By Bryan O'Keefe
Inside Higher Ed has an excellent story this morning about a Federal Appeals Court ruling on faculty unionization. Basically, faculty members at Point Park University (in my hometown of Pittsburgh) attempted to organize a union through the Communication Workers of America. The critical issue with faculty unions at private colleges is whether the faculty members are considered “managerial.” The U.S. Supreme Court ruled on this issue in 1980 with its Yeshiva decision – the Court found that faculty members were managerial in nature and thus excluded from collective bargaining. Since the Yeshiva ruling, few faculty unions have been organized on private universities.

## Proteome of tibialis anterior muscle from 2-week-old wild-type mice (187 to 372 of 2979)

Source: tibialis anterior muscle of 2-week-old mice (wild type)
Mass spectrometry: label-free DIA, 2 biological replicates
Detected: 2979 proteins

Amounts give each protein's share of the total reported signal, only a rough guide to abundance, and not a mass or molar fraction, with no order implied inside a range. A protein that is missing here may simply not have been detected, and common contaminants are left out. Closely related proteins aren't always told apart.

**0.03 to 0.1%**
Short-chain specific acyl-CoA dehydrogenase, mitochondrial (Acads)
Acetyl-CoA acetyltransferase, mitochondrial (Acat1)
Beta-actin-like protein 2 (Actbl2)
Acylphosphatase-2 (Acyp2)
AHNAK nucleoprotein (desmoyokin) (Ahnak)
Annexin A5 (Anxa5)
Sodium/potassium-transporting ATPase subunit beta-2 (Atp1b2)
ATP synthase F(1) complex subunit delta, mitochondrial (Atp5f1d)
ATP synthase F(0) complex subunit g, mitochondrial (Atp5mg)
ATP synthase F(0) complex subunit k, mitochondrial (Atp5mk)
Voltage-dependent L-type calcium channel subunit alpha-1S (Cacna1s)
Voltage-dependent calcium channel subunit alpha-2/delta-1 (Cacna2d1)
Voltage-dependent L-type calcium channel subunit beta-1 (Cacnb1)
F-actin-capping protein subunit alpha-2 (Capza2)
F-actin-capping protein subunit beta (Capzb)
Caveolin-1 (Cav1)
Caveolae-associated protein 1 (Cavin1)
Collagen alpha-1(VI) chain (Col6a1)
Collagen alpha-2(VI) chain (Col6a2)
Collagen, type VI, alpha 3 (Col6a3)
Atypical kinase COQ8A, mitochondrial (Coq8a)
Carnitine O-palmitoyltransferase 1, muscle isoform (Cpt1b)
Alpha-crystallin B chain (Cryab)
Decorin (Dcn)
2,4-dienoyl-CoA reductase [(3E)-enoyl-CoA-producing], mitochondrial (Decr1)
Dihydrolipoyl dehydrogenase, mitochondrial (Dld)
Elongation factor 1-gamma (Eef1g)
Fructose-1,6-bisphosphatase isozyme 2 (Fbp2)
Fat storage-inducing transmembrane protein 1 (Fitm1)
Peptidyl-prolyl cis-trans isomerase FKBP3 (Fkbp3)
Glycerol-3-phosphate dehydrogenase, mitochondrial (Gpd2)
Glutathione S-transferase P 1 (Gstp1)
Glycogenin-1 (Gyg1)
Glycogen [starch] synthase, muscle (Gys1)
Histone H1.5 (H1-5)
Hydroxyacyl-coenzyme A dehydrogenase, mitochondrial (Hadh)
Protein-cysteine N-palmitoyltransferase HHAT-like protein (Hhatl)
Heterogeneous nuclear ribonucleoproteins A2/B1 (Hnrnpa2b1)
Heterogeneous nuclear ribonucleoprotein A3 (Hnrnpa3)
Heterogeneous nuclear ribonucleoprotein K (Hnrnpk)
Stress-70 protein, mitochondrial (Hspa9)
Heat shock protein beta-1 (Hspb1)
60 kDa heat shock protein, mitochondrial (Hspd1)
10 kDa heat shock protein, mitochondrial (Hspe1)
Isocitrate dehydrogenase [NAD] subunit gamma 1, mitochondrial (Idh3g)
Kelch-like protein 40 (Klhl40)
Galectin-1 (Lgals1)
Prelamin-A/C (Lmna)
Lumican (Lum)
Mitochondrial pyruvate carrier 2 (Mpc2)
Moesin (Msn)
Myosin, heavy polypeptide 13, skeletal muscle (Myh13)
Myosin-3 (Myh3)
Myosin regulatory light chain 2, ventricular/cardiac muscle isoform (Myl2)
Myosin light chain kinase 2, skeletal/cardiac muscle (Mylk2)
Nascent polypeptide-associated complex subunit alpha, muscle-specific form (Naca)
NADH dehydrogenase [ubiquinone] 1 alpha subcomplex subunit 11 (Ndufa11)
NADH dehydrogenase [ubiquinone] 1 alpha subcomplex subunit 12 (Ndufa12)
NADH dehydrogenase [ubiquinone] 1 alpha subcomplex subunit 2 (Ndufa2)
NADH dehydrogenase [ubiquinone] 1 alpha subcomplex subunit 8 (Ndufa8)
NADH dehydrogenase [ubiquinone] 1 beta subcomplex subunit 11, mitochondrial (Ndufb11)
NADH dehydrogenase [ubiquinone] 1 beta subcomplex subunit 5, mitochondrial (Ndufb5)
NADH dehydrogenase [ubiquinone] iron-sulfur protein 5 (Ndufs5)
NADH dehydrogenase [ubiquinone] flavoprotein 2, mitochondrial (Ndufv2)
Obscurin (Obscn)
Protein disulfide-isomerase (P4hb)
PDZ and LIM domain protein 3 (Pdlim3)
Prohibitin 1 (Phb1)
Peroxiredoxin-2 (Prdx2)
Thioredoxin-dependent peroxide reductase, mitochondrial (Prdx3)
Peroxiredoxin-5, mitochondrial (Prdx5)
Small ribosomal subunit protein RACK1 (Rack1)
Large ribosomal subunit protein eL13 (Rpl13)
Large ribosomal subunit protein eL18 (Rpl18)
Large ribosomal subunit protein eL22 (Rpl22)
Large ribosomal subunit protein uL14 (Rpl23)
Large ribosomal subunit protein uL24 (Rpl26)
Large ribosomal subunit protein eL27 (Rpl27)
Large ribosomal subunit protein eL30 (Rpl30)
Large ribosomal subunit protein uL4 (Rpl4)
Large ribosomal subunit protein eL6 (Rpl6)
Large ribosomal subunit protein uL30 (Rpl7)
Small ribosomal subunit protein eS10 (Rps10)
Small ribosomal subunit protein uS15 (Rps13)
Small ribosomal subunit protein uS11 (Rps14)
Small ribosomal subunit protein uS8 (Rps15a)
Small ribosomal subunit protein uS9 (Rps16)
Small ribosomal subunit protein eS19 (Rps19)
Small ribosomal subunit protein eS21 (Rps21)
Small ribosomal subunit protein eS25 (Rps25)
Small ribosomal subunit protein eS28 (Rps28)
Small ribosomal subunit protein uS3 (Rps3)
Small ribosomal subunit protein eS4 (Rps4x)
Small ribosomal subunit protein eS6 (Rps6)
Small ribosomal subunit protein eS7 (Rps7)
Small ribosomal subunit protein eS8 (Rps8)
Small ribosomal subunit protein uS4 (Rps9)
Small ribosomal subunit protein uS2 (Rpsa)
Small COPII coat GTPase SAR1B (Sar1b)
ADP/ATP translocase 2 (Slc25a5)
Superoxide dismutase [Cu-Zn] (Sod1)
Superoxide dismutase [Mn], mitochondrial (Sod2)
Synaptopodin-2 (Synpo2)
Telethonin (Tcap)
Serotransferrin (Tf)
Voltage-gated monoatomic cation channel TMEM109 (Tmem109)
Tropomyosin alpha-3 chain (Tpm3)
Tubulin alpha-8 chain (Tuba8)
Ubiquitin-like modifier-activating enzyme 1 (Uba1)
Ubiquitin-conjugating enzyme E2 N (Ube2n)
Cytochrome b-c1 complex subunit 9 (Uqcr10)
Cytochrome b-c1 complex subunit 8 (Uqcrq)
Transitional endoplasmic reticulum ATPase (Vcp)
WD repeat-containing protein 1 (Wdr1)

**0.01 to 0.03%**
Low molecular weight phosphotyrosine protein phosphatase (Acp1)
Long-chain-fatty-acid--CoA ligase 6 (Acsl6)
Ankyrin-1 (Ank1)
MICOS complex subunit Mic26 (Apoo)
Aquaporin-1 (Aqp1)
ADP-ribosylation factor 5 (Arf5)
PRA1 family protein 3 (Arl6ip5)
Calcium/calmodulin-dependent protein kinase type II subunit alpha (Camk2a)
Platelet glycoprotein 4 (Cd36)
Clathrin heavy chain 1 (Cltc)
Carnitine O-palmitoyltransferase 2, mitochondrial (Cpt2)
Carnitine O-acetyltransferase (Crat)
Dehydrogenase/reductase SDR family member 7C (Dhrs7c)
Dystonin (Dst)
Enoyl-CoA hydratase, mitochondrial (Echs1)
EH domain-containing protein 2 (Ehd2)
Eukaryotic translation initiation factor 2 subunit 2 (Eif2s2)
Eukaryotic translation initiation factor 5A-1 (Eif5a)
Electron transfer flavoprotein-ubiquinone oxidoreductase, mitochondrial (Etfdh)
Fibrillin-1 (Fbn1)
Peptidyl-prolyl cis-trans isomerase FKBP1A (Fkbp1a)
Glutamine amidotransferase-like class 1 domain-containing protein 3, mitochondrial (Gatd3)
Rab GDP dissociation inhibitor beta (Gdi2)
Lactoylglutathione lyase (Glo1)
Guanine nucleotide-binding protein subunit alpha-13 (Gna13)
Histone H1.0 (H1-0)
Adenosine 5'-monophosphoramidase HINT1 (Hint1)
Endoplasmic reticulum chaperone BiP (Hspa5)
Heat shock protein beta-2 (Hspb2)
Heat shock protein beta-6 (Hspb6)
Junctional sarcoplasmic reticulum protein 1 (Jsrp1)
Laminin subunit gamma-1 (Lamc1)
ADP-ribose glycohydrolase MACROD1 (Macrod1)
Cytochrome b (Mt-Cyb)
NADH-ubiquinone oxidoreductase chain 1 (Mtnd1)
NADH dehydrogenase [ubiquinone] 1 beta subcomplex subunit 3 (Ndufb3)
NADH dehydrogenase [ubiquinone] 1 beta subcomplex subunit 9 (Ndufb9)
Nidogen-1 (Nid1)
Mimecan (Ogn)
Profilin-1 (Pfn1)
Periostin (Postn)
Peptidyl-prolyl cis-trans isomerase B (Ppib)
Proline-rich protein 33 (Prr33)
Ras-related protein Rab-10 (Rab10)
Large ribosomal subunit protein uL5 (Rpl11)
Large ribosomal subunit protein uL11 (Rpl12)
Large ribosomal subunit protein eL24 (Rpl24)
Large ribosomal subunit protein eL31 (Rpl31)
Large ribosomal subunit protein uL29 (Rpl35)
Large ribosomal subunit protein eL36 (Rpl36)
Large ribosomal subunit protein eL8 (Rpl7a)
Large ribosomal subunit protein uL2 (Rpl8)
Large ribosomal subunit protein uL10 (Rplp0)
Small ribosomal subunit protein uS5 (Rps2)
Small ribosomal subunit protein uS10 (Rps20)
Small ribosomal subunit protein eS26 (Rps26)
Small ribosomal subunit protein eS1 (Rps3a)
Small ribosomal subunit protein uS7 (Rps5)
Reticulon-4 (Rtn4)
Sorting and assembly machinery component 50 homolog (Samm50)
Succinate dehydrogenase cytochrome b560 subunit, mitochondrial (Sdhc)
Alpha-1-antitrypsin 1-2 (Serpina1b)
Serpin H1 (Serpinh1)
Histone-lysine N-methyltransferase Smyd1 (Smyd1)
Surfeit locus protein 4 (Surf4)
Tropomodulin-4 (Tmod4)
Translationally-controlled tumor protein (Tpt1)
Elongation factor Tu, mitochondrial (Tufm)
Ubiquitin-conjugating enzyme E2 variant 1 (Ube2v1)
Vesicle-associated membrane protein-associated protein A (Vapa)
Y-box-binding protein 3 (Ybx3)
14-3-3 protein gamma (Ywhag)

The Appeals Court decision was a whitewash of sorts --- the judges sent the decision back to the National Labor Relations Board, which initially had ruled in favor of the union. There will be more litigation on this issue to come.
This is one area however where the higher education establishment is dead-on right – the American Council on Education and other groups all weighed in against the faculty union in the case, not so much because they cared about the plight of the Point Park faculty, but rather because they feared an erosion of the Yeshiva decision. It’s wise that they have taken this course.
CCAP will be doing a considerable amount of work on faculty unionization. We will show why these increasingly prevalent unions are a bad idea and are a huge impediment to necessary reforms on colleges and universities. In fact, I wrote next month’s issue of the newsletter Labor Watch, which will be devoted to the topic of unionization in higher education. We will post a link to that when it becomes available.